Ivo Andrić was a Yugoslav writer born to Bosnian Croat parents of humble origins in Travnik, Bosnia and Herzegovina, Austro-Hungarian Empire. When he was three years old, his father died of tuberculosis and he moved with his family to Visegrad. Andrić went to school in Sarajevo and later read philosophy, history and Slavic literature at the universities of Zagreb, Vienna, Kraków and Graz. He spent three years in an Austrian jail during the First World War because of his activities as a young Bosnian freedom fighter for a unified Yugoslavia. He was accused of being involved in the assassination of the Austrian successor to the throne, Franz Ferdinand, in Sarajevo in 1914. While in prison he read and became deeply affected by the works of Søren Kierkegaard and Fyodor Dostoevsky. He was released during the amnesty of 1917.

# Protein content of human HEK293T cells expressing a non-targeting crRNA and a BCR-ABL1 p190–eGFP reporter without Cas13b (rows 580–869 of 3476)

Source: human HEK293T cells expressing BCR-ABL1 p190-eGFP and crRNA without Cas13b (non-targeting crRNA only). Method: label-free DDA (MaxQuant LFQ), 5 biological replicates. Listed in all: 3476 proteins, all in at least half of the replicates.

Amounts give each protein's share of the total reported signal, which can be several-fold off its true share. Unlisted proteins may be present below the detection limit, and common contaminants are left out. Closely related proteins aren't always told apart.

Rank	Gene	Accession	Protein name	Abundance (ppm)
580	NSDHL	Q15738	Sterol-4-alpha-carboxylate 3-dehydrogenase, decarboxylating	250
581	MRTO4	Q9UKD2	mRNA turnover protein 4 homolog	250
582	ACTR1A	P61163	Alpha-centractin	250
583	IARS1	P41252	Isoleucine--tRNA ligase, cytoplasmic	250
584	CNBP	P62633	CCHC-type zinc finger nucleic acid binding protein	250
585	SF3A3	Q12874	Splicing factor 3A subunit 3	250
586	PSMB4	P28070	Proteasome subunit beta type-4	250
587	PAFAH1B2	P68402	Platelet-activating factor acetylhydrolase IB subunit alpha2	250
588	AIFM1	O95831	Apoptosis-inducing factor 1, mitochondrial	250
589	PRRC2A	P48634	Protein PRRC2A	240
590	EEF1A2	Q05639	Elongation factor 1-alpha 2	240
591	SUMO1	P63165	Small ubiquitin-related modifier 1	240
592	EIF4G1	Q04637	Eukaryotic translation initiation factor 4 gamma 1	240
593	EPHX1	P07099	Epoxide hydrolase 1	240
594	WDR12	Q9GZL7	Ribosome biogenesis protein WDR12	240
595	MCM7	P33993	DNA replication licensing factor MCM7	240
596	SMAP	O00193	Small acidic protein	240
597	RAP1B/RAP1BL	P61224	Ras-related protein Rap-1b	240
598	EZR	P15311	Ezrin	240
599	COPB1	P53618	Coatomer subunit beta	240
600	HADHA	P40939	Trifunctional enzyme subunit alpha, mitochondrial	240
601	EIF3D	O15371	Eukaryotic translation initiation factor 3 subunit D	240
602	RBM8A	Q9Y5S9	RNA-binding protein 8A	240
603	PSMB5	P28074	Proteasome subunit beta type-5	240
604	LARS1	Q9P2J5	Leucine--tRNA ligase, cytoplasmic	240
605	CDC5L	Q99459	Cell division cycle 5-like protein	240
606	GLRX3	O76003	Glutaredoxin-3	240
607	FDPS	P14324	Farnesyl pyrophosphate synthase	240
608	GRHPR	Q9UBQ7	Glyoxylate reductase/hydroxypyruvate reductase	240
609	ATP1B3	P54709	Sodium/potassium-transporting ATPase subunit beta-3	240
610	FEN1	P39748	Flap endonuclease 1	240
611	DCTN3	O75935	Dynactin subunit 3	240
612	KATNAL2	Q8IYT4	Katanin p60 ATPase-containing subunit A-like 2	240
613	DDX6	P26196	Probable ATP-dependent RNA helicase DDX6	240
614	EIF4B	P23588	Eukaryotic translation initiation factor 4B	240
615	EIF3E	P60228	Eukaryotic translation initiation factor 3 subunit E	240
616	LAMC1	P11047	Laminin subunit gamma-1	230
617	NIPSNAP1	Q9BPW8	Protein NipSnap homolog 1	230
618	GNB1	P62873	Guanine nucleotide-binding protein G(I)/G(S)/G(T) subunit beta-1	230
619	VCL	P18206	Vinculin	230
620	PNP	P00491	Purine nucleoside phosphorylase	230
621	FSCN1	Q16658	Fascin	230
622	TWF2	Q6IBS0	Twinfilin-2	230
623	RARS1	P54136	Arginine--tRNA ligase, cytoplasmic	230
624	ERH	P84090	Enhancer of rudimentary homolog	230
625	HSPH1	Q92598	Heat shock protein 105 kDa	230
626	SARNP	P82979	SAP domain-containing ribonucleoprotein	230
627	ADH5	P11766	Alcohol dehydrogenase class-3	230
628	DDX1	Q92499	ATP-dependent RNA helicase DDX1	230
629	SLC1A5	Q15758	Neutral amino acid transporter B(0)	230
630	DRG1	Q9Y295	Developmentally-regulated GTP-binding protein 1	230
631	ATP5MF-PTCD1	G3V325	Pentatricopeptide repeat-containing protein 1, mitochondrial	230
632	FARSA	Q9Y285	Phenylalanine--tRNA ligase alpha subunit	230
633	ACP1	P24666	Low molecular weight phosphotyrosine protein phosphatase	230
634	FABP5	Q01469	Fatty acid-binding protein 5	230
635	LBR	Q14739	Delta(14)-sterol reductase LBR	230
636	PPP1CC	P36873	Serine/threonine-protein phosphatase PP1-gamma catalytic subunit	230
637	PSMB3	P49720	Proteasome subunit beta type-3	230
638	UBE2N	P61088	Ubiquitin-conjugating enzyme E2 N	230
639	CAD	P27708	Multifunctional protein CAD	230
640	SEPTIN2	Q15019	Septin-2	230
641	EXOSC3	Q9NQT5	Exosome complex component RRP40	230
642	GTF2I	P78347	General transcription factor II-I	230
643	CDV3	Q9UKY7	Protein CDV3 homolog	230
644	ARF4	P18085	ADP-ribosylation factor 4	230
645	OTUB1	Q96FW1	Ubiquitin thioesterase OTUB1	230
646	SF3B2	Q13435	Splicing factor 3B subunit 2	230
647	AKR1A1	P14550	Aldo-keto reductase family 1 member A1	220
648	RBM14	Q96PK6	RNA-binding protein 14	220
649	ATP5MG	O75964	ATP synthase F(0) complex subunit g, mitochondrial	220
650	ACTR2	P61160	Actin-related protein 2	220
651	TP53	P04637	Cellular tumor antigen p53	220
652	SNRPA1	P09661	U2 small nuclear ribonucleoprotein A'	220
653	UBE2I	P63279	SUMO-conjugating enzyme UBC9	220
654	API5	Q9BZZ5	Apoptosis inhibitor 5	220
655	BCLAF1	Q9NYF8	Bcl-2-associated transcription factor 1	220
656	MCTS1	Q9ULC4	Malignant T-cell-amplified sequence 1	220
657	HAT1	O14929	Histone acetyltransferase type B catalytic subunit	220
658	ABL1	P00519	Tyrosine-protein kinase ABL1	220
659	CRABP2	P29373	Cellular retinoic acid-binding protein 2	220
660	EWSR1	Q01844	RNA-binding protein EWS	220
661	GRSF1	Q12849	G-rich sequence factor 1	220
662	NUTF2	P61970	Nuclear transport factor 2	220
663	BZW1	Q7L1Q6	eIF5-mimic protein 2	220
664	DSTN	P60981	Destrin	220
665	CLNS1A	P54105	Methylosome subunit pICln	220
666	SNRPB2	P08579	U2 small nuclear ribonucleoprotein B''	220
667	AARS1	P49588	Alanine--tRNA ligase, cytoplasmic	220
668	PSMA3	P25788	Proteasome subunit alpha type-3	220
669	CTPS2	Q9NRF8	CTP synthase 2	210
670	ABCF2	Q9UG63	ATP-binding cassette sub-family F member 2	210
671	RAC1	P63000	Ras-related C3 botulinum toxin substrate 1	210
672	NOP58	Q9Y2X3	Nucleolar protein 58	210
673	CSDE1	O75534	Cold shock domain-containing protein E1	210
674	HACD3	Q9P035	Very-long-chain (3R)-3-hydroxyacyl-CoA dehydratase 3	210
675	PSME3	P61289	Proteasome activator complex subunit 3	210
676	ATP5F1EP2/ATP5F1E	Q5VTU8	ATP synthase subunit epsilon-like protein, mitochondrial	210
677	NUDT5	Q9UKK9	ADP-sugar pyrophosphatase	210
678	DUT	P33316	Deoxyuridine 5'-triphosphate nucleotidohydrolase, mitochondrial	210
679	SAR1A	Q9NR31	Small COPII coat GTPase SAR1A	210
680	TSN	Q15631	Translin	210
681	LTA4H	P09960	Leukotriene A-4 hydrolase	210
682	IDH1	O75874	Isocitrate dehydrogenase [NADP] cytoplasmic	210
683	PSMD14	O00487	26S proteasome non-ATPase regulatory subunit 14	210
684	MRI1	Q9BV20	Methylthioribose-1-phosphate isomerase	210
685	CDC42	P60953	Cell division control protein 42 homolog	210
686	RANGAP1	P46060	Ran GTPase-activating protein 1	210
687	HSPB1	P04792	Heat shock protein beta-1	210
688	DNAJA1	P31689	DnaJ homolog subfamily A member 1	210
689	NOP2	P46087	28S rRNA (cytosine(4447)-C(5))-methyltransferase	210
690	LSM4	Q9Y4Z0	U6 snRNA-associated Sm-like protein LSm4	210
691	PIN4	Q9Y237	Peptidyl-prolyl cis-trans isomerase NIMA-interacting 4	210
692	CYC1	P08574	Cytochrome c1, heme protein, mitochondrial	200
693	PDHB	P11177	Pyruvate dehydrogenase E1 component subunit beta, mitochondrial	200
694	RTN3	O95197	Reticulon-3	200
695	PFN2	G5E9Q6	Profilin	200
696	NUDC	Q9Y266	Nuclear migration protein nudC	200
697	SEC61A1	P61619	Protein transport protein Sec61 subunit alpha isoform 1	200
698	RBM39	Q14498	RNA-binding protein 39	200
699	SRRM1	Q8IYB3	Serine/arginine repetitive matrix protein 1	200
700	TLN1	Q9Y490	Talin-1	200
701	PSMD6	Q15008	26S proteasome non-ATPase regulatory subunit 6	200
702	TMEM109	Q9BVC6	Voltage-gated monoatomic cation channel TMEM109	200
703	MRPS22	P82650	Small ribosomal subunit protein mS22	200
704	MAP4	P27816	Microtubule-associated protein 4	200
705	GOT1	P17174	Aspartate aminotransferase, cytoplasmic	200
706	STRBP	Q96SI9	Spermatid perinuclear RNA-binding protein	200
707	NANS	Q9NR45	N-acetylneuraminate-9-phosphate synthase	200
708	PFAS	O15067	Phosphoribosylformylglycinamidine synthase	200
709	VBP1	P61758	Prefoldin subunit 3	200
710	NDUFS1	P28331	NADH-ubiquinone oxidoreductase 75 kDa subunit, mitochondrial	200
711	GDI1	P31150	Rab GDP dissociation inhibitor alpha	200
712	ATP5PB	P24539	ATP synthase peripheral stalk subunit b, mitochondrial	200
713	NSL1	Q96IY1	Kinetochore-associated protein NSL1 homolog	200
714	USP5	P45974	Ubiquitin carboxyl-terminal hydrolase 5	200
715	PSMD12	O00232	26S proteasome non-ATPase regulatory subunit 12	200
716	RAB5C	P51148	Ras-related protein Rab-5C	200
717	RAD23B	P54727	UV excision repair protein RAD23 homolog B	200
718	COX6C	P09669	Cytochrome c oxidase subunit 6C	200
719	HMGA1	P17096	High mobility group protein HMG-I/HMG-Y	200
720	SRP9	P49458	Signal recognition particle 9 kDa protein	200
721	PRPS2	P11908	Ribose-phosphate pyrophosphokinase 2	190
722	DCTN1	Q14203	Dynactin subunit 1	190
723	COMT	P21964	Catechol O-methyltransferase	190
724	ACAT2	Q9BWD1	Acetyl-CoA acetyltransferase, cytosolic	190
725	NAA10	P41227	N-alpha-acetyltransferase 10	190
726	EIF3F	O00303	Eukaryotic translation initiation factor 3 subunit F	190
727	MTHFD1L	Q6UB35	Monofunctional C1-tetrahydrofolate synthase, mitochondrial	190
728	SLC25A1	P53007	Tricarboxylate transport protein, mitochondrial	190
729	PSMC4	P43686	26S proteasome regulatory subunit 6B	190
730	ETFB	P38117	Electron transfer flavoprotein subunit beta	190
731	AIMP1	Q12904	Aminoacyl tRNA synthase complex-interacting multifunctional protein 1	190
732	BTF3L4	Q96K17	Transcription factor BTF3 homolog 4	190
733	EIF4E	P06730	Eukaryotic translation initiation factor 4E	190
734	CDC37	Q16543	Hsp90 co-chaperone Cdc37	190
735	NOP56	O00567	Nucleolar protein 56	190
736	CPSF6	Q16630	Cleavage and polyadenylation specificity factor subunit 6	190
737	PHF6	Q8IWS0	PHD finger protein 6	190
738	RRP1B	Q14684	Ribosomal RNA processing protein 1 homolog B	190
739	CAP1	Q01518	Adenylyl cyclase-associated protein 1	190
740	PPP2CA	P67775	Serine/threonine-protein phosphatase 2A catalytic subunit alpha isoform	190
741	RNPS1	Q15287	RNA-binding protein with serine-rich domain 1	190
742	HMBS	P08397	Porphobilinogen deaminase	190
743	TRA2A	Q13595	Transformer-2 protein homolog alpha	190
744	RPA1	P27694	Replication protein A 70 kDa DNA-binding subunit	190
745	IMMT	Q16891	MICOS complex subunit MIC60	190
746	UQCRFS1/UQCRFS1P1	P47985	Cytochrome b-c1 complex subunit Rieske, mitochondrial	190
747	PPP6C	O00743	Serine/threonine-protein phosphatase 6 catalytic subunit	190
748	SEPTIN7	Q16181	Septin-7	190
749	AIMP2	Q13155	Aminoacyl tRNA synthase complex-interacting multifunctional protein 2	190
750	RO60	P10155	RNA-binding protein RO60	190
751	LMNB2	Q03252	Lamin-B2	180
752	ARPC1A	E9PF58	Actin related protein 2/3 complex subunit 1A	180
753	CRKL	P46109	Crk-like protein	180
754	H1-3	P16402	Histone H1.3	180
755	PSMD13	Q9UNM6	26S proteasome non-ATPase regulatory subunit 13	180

This is an abbreviated version of the article about Ivo Andrić.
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